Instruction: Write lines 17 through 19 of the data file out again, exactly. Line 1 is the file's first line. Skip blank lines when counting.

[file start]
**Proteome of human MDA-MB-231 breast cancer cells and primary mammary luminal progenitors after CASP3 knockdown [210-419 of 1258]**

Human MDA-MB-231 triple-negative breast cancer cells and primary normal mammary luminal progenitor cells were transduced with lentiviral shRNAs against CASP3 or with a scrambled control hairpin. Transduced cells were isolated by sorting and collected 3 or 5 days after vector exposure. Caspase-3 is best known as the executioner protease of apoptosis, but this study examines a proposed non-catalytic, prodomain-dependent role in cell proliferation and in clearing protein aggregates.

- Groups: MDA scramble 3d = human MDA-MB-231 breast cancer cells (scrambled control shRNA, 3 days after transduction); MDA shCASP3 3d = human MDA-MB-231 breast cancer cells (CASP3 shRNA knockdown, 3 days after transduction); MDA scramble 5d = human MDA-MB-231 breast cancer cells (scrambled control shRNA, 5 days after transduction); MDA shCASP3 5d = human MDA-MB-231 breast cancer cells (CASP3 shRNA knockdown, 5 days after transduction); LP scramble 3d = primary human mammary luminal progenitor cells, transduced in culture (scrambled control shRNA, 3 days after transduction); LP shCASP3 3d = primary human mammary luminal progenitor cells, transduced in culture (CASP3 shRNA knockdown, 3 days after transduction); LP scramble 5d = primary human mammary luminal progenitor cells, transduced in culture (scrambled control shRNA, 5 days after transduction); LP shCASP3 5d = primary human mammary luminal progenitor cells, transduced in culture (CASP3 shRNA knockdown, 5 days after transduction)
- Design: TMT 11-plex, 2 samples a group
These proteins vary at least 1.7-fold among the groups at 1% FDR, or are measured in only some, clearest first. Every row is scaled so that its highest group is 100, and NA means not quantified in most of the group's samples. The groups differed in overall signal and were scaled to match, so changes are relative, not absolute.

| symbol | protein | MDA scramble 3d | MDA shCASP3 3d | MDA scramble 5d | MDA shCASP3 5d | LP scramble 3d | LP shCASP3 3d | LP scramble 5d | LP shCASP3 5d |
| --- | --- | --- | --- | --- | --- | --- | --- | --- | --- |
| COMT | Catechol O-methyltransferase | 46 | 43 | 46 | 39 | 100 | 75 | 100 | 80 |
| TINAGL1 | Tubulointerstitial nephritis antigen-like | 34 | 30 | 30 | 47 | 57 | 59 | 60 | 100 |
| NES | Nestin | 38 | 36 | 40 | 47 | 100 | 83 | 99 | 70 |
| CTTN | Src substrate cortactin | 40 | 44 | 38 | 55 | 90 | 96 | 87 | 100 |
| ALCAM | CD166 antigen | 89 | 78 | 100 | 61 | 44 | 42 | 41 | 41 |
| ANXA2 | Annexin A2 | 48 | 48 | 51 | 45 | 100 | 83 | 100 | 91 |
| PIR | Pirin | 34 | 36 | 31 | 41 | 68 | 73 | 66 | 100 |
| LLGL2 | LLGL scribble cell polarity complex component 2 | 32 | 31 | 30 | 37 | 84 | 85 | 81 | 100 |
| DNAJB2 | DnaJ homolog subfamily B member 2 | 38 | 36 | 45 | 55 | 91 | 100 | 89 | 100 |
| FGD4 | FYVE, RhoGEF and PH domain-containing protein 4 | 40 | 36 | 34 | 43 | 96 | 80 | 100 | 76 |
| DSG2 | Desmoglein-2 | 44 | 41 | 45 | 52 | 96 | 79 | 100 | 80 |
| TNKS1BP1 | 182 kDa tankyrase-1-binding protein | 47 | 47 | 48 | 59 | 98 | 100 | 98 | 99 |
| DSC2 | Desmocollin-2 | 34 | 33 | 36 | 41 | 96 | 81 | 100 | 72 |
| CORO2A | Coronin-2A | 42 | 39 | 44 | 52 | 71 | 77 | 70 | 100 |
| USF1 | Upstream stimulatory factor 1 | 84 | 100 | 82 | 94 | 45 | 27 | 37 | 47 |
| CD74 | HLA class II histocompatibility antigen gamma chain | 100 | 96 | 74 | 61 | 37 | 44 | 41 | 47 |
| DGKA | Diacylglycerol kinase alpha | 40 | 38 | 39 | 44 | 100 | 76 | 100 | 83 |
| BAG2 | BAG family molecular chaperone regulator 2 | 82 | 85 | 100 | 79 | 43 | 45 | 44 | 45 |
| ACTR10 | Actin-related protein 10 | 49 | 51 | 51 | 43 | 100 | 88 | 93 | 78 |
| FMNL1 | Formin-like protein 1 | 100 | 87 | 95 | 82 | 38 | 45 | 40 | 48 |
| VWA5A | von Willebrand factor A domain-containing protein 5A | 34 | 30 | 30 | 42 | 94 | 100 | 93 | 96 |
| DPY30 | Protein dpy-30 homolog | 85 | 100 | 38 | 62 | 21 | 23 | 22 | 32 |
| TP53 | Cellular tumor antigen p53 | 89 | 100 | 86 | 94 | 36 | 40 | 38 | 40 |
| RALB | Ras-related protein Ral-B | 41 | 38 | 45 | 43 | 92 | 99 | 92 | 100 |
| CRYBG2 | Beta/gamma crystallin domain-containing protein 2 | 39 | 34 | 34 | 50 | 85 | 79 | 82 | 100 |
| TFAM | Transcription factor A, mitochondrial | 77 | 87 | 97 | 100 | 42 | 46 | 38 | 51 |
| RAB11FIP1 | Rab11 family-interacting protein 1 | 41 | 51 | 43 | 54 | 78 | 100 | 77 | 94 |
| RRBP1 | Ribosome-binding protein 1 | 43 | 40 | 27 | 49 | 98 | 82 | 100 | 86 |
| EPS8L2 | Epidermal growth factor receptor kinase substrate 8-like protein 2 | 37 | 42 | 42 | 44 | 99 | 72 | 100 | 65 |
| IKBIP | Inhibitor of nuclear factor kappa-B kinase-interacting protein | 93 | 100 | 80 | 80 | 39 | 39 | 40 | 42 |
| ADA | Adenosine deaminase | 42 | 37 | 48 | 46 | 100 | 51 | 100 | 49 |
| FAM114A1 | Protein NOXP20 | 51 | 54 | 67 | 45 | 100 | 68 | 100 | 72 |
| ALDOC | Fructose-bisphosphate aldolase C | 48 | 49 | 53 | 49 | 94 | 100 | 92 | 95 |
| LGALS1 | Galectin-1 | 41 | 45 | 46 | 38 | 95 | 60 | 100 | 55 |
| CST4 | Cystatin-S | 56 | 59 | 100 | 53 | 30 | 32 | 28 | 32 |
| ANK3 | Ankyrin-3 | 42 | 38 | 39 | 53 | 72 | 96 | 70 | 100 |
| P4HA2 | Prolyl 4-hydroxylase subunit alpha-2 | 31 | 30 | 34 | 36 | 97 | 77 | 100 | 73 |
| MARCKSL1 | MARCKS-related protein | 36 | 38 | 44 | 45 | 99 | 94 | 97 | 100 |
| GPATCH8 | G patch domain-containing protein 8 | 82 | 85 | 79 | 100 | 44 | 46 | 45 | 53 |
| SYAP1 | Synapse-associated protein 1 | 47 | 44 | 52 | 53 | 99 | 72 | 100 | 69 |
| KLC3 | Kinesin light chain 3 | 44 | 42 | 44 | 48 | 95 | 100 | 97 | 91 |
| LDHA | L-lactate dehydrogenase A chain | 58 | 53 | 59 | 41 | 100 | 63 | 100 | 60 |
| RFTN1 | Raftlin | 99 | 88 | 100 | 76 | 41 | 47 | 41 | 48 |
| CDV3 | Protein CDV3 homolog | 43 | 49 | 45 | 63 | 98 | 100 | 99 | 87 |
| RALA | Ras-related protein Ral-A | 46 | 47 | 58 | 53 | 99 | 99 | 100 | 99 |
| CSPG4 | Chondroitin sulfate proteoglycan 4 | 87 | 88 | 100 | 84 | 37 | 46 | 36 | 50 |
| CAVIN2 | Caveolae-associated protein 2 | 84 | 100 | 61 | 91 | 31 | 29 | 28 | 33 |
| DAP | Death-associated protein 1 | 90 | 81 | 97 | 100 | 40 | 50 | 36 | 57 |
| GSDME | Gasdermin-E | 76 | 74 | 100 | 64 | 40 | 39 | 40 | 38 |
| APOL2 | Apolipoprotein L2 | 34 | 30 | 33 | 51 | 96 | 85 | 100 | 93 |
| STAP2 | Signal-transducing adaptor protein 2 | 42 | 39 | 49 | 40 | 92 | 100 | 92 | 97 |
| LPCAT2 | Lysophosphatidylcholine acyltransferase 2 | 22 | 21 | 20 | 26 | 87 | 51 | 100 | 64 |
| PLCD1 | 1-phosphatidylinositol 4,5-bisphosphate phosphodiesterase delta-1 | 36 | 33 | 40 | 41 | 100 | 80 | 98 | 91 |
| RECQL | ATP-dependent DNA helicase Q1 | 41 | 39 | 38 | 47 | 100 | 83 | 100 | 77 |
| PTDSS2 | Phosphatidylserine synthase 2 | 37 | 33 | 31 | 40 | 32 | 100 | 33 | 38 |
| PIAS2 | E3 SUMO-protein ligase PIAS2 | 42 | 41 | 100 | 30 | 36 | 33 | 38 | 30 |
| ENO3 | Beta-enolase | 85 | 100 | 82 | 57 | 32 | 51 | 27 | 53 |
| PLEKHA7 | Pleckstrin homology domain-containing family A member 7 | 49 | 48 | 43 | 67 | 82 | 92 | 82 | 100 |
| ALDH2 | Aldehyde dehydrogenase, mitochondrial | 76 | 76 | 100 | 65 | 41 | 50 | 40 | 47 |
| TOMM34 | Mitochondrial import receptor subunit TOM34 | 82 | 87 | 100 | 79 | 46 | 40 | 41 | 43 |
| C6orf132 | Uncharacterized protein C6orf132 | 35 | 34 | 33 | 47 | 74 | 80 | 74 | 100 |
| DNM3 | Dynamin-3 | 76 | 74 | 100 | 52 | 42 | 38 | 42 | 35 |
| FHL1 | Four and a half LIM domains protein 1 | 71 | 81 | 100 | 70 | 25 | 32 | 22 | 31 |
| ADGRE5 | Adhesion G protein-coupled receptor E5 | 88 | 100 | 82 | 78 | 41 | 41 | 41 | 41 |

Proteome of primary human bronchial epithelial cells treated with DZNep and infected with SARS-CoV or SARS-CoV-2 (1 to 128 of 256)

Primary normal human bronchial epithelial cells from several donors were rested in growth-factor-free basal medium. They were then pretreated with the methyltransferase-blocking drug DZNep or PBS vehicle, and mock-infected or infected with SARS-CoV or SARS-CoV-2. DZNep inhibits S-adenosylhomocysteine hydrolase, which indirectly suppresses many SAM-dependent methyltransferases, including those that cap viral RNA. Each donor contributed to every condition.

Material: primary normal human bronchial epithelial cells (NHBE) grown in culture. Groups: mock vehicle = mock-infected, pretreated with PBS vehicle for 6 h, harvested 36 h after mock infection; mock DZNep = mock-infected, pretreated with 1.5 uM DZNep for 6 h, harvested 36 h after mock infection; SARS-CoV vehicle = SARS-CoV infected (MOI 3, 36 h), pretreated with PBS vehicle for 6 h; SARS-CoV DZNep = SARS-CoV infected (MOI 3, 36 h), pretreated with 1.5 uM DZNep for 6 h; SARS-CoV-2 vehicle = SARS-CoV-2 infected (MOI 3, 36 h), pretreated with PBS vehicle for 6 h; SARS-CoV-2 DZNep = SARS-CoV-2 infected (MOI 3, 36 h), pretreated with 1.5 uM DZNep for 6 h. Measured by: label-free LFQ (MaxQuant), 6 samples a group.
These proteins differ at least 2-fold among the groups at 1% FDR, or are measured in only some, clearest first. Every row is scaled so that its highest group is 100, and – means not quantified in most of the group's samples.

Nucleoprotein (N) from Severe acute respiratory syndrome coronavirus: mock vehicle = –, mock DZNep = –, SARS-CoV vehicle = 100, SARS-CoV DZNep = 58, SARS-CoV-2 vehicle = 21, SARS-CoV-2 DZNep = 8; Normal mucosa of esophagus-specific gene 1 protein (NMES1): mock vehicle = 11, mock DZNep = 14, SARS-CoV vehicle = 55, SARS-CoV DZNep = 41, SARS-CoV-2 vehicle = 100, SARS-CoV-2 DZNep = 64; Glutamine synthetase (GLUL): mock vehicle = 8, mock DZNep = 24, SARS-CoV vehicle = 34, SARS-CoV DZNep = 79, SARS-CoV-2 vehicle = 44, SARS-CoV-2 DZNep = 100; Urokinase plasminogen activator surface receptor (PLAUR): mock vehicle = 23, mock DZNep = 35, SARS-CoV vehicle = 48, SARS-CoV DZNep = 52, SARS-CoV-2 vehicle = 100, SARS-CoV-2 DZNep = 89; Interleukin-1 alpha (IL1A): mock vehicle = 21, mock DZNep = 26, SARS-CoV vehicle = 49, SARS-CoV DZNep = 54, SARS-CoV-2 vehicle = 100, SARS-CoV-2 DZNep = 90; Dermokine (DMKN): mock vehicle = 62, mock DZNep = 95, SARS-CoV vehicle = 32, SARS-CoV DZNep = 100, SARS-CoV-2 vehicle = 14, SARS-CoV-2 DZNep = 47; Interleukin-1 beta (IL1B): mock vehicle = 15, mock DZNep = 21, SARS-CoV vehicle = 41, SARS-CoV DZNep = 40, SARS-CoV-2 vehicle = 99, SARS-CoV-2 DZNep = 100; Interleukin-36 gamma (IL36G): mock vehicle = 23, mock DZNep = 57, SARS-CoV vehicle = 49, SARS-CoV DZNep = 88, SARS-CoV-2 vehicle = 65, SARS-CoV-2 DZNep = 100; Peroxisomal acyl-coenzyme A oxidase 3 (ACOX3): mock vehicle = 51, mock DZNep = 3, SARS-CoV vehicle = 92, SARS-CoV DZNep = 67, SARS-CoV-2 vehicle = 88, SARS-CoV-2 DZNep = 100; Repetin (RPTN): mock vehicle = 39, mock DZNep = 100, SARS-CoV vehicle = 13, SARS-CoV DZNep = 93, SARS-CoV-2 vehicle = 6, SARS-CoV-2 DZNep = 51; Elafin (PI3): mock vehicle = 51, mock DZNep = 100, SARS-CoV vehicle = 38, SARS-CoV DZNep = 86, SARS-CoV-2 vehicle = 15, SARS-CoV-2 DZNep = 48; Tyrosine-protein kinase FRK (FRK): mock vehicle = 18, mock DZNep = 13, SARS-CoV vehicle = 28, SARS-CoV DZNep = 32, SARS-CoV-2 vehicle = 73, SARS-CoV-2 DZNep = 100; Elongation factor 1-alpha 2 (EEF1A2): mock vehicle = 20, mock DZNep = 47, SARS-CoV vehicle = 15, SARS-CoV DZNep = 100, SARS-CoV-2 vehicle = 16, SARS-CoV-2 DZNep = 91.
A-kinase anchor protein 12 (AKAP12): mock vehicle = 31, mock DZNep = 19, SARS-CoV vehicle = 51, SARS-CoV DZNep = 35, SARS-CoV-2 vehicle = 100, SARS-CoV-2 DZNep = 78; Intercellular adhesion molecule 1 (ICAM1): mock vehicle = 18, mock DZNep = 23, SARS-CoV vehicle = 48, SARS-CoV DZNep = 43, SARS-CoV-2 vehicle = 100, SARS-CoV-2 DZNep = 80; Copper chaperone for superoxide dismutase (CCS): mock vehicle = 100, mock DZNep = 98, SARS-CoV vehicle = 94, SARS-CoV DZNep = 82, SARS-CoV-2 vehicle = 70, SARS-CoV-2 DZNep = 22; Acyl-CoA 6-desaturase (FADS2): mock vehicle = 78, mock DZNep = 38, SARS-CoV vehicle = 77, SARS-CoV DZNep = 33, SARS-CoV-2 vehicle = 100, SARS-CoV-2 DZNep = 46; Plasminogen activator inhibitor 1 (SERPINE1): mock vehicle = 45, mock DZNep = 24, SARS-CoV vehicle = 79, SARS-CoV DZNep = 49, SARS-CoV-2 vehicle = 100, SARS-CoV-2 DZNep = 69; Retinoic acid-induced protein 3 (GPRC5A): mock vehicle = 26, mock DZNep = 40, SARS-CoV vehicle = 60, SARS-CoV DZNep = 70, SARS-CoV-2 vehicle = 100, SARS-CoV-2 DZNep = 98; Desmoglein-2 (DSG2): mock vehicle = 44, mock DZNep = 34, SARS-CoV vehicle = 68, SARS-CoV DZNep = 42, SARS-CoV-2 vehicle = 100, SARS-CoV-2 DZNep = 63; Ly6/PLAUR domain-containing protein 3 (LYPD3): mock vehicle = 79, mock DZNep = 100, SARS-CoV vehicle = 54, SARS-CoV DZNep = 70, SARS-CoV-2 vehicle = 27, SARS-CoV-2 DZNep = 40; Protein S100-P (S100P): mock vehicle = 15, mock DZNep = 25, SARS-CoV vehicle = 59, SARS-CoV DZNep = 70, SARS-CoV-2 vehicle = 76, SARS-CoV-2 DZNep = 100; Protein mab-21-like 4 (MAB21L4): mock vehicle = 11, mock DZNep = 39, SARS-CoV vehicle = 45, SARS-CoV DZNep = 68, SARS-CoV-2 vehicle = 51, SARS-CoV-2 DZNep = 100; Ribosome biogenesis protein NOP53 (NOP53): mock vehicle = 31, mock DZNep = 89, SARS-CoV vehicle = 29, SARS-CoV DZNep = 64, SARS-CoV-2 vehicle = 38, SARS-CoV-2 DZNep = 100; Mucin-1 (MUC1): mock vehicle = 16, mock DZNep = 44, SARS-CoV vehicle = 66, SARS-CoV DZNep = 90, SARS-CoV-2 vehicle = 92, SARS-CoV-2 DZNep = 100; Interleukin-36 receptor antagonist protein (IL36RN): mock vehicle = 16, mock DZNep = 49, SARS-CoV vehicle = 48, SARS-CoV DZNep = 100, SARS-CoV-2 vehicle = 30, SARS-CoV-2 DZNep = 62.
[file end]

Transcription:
| FGD4 | FYVE, RhoGEF and PH domain-containing protein 4 | 40 | 36 | 34 | 43 | 96 | 80 | 100 | 76 |
| DSG2 | Desmoglein-2 | 44 | 41 | 45 | 52 | 96 | 79 | 100 | 80 |
| TNKS1BP1 | 182 kDa tankyrase-1-binding protein | 47 | 47 | 48 | 59 | 98 | 100 | 98 | 99 |